• frogdogz
      frogdogz says:

      Well, here’s what I can tell you.

      Pet food companies DO use “meat and bone meal” – some of them, at any rate. And, it’s legal (and common practice) to use each every nasty animal part you can imagine (and some you’d rather not) in “meat and bone meal”. It comes in to the rendering plant in big truck loads, and it all goes into the mix. Sean confirmed this for me after he’d interviewed for a logistics position at a very large, multinational rendering plant – he told me after the plant tour that he found all of it disturbing, but the fact that they confirmed they sometimes get pets coming with the dead stock to be the most disturbing part of all.

      So, it’s legal to use pets in meat and bone meal – does this mean that ALL meat and bone meal has pets in it? No, but there’s no guarantee either way, and even without the pets, you do NOT want to know the rest of the stuff that goes in there. Seriously. The only real solution is to only ever purchase foods with only NAMED meat ingredients – no ‘animal by products’, no ‘animal meal’, no ‘meat and bone meal’. If you don’t do anything else, simply make sure that all the meat ingredients are named.

      – Carol

      • Susan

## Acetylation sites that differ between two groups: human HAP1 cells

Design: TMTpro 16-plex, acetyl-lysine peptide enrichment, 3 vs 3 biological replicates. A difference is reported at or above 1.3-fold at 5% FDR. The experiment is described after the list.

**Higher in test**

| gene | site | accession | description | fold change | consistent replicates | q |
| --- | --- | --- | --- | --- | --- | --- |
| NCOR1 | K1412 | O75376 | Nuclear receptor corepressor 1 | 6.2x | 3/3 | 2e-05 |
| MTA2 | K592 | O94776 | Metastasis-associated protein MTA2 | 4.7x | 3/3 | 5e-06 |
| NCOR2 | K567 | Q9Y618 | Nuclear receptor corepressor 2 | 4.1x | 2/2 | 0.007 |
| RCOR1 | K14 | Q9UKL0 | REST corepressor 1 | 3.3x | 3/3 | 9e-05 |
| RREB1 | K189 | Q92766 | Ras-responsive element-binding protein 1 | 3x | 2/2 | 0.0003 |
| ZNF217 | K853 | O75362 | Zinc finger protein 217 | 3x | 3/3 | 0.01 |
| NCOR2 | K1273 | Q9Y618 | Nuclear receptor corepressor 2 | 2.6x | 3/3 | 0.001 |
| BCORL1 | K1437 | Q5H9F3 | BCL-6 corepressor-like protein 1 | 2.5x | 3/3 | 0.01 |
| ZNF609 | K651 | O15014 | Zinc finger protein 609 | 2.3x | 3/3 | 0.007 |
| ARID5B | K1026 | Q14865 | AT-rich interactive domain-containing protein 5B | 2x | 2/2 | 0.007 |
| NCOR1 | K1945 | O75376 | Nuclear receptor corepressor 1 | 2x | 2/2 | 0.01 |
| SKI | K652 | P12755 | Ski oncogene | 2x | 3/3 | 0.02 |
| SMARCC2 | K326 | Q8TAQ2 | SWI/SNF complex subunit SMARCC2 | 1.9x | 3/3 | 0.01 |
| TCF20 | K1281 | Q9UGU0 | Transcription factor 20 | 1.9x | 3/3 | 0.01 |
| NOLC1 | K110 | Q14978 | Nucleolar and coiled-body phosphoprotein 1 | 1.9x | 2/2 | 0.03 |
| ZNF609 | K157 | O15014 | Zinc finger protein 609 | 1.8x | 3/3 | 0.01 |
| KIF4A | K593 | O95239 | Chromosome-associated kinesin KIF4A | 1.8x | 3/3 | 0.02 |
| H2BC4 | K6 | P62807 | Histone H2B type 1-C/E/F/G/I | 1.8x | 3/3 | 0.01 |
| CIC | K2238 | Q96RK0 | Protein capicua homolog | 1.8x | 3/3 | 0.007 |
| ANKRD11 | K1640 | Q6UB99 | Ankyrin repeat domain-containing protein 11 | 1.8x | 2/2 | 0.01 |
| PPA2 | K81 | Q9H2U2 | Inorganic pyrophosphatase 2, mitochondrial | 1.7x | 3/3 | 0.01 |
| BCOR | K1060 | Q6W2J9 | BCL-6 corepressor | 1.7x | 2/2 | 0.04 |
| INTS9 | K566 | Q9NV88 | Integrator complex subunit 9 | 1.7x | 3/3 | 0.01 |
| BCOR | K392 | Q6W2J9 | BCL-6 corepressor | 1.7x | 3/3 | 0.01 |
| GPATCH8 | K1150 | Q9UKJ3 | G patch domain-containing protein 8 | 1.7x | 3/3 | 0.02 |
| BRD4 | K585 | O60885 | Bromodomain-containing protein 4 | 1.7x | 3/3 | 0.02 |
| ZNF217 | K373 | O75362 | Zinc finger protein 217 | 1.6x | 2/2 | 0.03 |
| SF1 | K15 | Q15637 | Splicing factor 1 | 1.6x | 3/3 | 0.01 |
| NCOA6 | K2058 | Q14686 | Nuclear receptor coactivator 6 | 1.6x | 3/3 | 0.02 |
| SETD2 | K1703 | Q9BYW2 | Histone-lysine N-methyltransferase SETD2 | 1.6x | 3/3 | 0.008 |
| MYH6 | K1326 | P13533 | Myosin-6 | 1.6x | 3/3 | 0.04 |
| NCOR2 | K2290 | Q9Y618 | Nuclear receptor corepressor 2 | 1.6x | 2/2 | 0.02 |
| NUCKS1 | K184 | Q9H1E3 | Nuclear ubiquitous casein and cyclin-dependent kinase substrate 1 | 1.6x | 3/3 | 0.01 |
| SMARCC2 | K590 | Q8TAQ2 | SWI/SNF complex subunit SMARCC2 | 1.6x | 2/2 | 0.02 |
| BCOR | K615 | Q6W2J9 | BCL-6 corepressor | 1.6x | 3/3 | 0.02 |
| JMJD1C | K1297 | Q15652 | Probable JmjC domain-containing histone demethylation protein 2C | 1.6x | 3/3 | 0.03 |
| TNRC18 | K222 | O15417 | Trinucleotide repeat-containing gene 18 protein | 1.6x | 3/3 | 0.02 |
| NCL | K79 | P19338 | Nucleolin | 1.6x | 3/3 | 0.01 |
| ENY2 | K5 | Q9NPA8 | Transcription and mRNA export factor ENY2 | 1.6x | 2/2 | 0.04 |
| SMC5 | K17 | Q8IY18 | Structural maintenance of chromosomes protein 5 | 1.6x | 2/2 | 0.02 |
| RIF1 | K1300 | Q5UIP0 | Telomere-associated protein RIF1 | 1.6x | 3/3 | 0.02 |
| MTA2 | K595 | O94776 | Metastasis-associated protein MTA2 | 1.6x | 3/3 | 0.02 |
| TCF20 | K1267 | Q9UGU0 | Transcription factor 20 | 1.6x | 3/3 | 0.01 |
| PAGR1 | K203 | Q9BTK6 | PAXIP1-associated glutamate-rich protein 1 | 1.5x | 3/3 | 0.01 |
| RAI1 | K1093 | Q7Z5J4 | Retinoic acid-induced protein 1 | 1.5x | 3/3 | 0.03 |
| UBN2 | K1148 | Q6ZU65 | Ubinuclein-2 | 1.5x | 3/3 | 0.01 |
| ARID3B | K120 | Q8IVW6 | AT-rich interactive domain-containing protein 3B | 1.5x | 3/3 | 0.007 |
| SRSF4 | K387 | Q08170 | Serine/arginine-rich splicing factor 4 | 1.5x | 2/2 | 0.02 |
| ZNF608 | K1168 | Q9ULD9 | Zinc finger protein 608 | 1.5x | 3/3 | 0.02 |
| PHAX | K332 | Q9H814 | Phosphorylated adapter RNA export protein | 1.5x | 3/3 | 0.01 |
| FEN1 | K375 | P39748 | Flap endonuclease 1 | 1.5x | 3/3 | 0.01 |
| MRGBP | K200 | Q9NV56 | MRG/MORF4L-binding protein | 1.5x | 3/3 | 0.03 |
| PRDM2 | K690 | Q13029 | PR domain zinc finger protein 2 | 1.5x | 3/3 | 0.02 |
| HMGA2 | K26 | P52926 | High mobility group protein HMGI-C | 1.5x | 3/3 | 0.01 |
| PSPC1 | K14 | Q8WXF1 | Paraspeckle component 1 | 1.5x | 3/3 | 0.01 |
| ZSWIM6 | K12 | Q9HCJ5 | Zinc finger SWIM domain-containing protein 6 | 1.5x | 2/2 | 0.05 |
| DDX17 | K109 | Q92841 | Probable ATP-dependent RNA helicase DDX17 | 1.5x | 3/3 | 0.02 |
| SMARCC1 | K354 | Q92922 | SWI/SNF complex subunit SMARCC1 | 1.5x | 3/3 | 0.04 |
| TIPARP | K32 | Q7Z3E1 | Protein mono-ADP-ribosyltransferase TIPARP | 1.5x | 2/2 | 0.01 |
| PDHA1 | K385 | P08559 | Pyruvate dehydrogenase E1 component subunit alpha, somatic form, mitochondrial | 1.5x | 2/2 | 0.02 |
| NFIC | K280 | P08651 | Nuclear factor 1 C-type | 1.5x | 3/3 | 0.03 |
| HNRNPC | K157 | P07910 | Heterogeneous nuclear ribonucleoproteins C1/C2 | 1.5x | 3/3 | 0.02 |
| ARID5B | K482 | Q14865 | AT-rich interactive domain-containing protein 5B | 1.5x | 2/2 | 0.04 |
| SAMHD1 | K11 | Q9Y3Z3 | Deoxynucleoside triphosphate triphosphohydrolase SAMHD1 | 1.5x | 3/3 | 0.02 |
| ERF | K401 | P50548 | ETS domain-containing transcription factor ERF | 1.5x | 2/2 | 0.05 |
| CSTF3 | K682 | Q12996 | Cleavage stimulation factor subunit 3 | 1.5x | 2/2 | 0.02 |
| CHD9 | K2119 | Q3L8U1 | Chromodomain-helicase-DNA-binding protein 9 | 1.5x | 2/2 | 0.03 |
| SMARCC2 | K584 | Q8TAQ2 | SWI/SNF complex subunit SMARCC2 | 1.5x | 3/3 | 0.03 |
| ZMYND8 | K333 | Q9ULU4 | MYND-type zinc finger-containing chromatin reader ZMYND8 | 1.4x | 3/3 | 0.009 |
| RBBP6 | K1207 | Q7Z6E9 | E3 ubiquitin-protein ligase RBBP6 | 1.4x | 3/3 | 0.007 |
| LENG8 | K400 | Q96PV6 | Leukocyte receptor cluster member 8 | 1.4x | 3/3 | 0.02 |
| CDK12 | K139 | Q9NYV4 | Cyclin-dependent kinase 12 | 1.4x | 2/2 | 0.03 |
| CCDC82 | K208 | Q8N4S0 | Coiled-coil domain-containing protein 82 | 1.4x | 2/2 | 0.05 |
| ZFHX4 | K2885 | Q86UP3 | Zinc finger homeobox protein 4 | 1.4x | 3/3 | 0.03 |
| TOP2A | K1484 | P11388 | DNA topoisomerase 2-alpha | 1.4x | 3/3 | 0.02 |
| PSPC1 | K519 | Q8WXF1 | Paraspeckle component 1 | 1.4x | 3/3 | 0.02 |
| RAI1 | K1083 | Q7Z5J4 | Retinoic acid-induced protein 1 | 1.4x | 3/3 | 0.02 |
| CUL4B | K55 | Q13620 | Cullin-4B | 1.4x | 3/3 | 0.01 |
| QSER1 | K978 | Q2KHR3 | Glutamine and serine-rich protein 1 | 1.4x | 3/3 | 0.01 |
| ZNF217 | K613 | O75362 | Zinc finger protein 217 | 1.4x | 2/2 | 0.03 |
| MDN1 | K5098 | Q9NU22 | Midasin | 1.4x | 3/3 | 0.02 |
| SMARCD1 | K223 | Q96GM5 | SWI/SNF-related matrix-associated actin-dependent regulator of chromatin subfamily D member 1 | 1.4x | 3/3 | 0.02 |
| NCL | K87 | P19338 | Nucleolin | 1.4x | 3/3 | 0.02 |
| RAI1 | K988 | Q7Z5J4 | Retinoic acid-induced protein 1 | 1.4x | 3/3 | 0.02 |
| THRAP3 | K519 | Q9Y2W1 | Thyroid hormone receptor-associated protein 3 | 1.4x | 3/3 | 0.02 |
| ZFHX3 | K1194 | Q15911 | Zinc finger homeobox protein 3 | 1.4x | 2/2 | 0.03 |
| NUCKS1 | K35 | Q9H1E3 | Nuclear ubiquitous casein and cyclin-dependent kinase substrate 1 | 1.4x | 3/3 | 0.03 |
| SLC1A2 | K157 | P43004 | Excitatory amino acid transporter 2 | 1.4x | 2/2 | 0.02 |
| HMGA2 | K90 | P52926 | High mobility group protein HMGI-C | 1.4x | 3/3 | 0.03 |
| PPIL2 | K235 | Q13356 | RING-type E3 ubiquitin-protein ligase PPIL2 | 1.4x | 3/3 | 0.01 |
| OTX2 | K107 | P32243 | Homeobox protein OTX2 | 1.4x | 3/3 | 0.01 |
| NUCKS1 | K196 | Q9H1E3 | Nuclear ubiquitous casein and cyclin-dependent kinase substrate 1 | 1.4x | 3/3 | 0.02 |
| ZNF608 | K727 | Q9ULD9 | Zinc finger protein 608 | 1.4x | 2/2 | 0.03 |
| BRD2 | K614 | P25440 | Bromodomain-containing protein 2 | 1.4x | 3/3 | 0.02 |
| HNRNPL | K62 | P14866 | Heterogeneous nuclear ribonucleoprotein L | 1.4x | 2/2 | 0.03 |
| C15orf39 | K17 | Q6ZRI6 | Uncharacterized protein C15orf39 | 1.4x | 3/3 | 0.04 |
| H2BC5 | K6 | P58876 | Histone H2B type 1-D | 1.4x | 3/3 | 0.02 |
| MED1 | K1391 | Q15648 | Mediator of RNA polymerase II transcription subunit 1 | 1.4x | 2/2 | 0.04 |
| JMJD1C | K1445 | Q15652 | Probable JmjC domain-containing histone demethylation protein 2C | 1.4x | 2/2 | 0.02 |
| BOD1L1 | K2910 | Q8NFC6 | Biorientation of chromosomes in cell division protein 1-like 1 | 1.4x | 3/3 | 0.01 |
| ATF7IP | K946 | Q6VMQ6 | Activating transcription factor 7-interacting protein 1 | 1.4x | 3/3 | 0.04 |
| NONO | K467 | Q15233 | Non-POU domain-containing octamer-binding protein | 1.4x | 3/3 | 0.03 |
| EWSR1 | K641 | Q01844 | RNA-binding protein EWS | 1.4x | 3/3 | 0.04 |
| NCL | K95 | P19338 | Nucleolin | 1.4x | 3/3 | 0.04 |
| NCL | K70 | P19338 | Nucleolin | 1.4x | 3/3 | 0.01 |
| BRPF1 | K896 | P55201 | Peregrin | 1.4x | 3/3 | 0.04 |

Susan says:

        I knew by now about all the other awful stuff, which is why I will never buy any product that doesn’t name every protein source. But…sigh…I just did not want to believe this was a depth they would sink to. Silly, since they were feeding dead cows to cows which humans would EAT, much less keep as pets. If they thought that was ethical, why not feed pets to pets. Shudder.

  2. Pai
    Pai says:

    I’ll admit I was skeptical of the claim of dead cats and dogs in pet food… I felt for a long time it was an exaggerated risk.

    But now I will admit I was wrong. I’m frankly appalled.

    But when you think about it, in farming it’s a common thing to use rendered dead animals back to other animals of the same species… we do it with cows. It’s how we got Mad Cow Disease. As far as I know, the practice hasn’t been stopped for livestock, so why would they stop it with pet food?

  3. mikken
    mikken says:

    Wow. “Nutritionally, it’s all protein.” Um, yeah, but *poisoned* protein. Cattle and sheep aren’t usually killed with poison the way horses and pets often are. Even if you’re ok with dogs eating dogs, you cannot be ok with dogs eating chemically euthanized dogs.

    And reading labels is no guarantee because in the US, a pet food company has six months to change their labels – that means there could be an ingredient change at any time and you wouldn’t know it until they got around to changing the labels.